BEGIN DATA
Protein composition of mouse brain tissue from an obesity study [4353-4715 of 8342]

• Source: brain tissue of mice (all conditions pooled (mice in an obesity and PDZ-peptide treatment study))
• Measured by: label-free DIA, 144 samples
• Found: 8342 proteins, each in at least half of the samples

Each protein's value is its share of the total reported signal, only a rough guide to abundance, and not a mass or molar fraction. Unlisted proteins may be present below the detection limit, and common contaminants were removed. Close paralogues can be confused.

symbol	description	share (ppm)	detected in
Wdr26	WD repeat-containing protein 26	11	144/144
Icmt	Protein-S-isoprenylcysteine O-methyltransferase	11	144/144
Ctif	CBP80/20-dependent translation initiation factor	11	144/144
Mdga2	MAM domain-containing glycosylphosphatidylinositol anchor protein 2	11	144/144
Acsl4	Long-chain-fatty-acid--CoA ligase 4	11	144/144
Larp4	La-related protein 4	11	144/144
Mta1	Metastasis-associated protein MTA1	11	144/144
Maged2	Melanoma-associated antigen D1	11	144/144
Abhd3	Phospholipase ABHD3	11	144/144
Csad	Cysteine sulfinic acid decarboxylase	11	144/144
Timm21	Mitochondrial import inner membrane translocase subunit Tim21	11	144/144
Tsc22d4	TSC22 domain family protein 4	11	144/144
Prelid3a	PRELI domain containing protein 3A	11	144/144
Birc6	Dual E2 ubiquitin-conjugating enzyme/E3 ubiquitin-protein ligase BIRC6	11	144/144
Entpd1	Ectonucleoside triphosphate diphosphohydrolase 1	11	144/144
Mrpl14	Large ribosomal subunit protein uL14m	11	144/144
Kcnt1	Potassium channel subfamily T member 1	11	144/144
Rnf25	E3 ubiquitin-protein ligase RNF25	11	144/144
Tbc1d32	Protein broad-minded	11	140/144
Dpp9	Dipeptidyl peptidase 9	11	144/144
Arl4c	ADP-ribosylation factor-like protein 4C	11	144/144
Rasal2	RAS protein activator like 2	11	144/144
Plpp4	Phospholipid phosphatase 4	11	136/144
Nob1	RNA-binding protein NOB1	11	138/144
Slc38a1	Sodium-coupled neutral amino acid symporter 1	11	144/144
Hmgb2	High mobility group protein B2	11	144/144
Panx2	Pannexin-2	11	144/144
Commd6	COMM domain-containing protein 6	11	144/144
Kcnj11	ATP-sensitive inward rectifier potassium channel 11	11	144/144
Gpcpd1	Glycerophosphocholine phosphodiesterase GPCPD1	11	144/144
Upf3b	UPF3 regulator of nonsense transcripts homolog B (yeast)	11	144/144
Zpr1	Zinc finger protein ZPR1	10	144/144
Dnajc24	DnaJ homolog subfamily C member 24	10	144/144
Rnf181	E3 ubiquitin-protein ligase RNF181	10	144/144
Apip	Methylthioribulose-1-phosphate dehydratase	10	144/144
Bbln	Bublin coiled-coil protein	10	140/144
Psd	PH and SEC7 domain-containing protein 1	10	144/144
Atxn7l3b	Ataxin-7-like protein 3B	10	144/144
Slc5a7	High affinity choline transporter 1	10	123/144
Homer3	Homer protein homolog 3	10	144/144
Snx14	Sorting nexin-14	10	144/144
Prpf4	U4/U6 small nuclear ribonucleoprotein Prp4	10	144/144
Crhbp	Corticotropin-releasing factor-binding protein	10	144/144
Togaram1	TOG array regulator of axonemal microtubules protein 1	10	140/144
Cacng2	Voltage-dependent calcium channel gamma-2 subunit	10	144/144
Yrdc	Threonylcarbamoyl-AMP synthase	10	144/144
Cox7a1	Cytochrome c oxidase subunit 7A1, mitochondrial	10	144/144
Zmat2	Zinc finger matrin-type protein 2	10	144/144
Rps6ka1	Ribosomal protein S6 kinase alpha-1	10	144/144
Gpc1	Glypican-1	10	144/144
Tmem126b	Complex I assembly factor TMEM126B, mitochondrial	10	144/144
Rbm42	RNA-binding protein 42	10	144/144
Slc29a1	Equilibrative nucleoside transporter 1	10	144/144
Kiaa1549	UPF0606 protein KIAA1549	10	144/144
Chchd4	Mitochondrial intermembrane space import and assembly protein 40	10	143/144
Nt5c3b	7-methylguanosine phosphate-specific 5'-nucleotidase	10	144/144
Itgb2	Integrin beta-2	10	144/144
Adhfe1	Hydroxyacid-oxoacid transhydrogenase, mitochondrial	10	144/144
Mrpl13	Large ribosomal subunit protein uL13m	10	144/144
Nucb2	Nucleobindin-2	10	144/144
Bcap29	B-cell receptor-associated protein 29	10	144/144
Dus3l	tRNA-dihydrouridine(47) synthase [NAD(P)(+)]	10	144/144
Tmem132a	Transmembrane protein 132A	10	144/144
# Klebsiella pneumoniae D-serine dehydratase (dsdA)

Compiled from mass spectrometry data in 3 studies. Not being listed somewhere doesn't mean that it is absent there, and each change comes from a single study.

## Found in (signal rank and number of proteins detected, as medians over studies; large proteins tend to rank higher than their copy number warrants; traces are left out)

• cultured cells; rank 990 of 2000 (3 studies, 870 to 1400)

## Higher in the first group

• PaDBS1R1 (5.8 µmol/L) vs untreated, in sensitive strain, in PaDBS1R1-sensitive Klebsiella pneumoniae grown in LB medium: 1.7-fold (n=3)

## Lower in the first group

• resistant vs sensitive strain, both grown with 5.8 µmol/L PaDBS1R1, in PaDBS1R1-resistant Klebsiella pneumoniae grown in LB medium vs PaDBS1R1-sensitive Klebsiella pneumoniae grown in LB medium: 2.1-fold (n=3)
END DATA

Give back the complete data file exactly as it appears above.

Protein composition of mouse brain tissue from an obesity study [4353-4715 of 8342]

• Source: brain tissue of mice (all conditions pooled (mice in an obesity and PDZ-peptide treatment study))
• Measured by: label-free DIA, 144 samples
• Found: 8342 proteins, each in at least half of the samples

Each protein's value is its share of the total reported signal, only a rough guide to abundance, and not a mass or molar fraction. Unlisted proteins may be present below the detection limit, and common contaminants were removed. Close paralogues can be confused.

symbol	description	share (ppm)	detected in
Wdr26	WD repeat-containing protein 26	11	144/144
Icmt	Protein-S-isoprenylcysteine O-methyltransferase	11	144/144
Ctif	CBP80/20-dependent translation initiation factor	11	144/144
Mdga2	MAM domain-containing glycosylphosphatidylinositol anchor protein 2	11	144/144
Acsl4	Long-chain-fatty-acid--CoA ligase 4	11	144/144
Larp4	La-related protein 4	11	144/144
Mta1	Metastasis-associated protein MTA1	11	144/144
Maged2	Melanoma-associated antigen D1	11	144/144
Abhd3	Phospholipase ABHD3	11	144/144
Csad	Cysteine sulfinic acid decarboxylase	11	144/144
Timm21	Mitochondrial import inner membrane translocase subunit Tim21	11	144/144
Tsc22d4	TSC22 domain family protein 4	11	144/144
Prelid3a	PRELI domain containing protein 3A	11	144/144
Birc6	Dual E2 ubiquitin-conjugating enzyme/E3 ubiquitin-protein ligase BIRC6	11	144/144
Entpd1	Ectonucleoside triphosphate diphosphohydrolase 1	11	144/144
Mrpl14	Large ribosomal subunit protein uL14m	11	144/144
Kcnt1	Potassium channel subfamily T member 1	11	144/144
Rnf25	E3 ubiquitin-protein ligase RNF25	11	144/144
Tbc1d32	Protein broad-minded	11	140/144
Dpp9	Dipeptidyl peptidase 9	11	144/144
Arl4c	ADP-ribosylation factor-like protein 4C	11	144/144
Rasal2	RAS protein activator like 2	11	144/144
Plpp4	Phospholipid phosphatase 4	11	136/144
Nob1	RNA-binding protein NOB1	11	138/144
Slc38a1	Sodium-coupled neutral amino acid symporter 1	11	144/144
Hmgb2	High mobility group protein B2	11	144/144
Panx2	Pannexin-2	11	144/144
Commd6	COMM domain-containing protein 6	11	144/144
Kcnj11	ATP-sensitive inward rectifier potassium channel 11	11	144/144
Gpcpd1	Glycerophosphocholine phosphodiesterase GPCPD1	11	144/144
Upf3b	UPF3 regulator of nonsense transcripts homolog B (yeast)	11	144/144
Zpr1	Zinc finger protein ZPR1	10	144/144
Dnajc24	DnaJ homolog subfamily C member 24	10	144/144
Rnf181	E3 ubiquitin-protein ligase RNF181	10	144/144
Apip	Methylthioribulose-1-phosphate dehydratase	10	144/144
Bbln	Bublin coiled-coil protein	10	140/144
Psd	PH and SEC7 domain-containing protein 1	10	144/144
Atxn7l3b	Ataxin-7-like protein 3B	10	144/144
Slc5a7	High affinity choline transporter 1	10	123/144
Homer3	Homer protein homolog 3	10	144/144
Snx14	Sorting nexin-14	10	144/144
Prpf4	U4/U6 small nuclear ribonucleoprotein Prp4	10	144/144
Crhbp	Corticotropin-releasing factor-binding protein	10	144/144
Togaram1	TOG array regulator of axonemal microtubules protein 1	10	140/144
Cacng2	Voltage-dependent calcium channel gamma-2 subunit	10	144/144
Yrdc	Threonylcarbamoyl-AMP synthase	10	144/144
Cox7a1	Cytochrome c oxidase subunit 7A1, mitochondrial	10	144/144
Zmat2	Zinc finger matrin-type protein 2	10	144/144
Rps6ka1	Ribosomal protein S6 kinase alpha-1	10	144/144
Gpc1	Glypican-1	10	144/144
Tmem126b	Complex I assembly factor TMEM126B, mitochondrial	10	144/144
Rbm42	RNA-binding protein 42	10	144/144
Slc29a1	Equilibrative nucleoside transporter 1	10	144/144
Kiaa1549	UPF0606 protein KIAA1549	10	144/144
Chchd4	Mitochondrial intermembrane space import and assembly protein 40	10	143/144
Nt5c3b	7-methylguanosine phosphate-specific 5'-nucleotidase	10	144/144
Itgb2	Integrin beta-2	10	144/144
Adhfe1	Hydroxyacid-oxoacid transhydrogenase, mitochondrial	10	144/144
Mrpl13	Large ribosomal subunit protein uL13m	10	144/144
Nucb2	Nucleobindin-2	10	144/144
Bcap29	B-cell receptor-associated protein 29	10	144/144
Dus3l	tRNA-dihydrouridine(47) synthase [NAD(P)(+)]	10	144/144
Tmem132a	Transmembrane protein 132A	10	144/144
# Klebsiella pneumoniae D-serine dehydratase (dsdA)

Compiled from mass spectrometry data in 3 studies. Not being listed somewhere doesn't mean that it is absent there, and each change comes from a single study.

## Found in (signal rank and number of proteins detected, as medians over studies; large proteins tend to rank higher than their copy number warrants; traces are left out)

• cultured cells; rank 990 of 2000 (3 studies, 870 to 1400)

## Higher in the first group

• PaDBS1R1 (5.8 µmol/L) vs untreated, in sensitive strain, in PaDBS1R1-sensitive Klebsiella pneumoniae grown in LB medium: 1.7-fold (n=3)

## Lower in the first group

• resistant vs sensitive strain, both grown with 5.8 µmol/L PaDBS1R1, in PaDBS1R1-resistant Klebsiella pneumoniae grown in LB medium vs PaDBS1R1-sensitive Klebsiella pneumoniae grown in LB medium: 2.1-fold (n=3)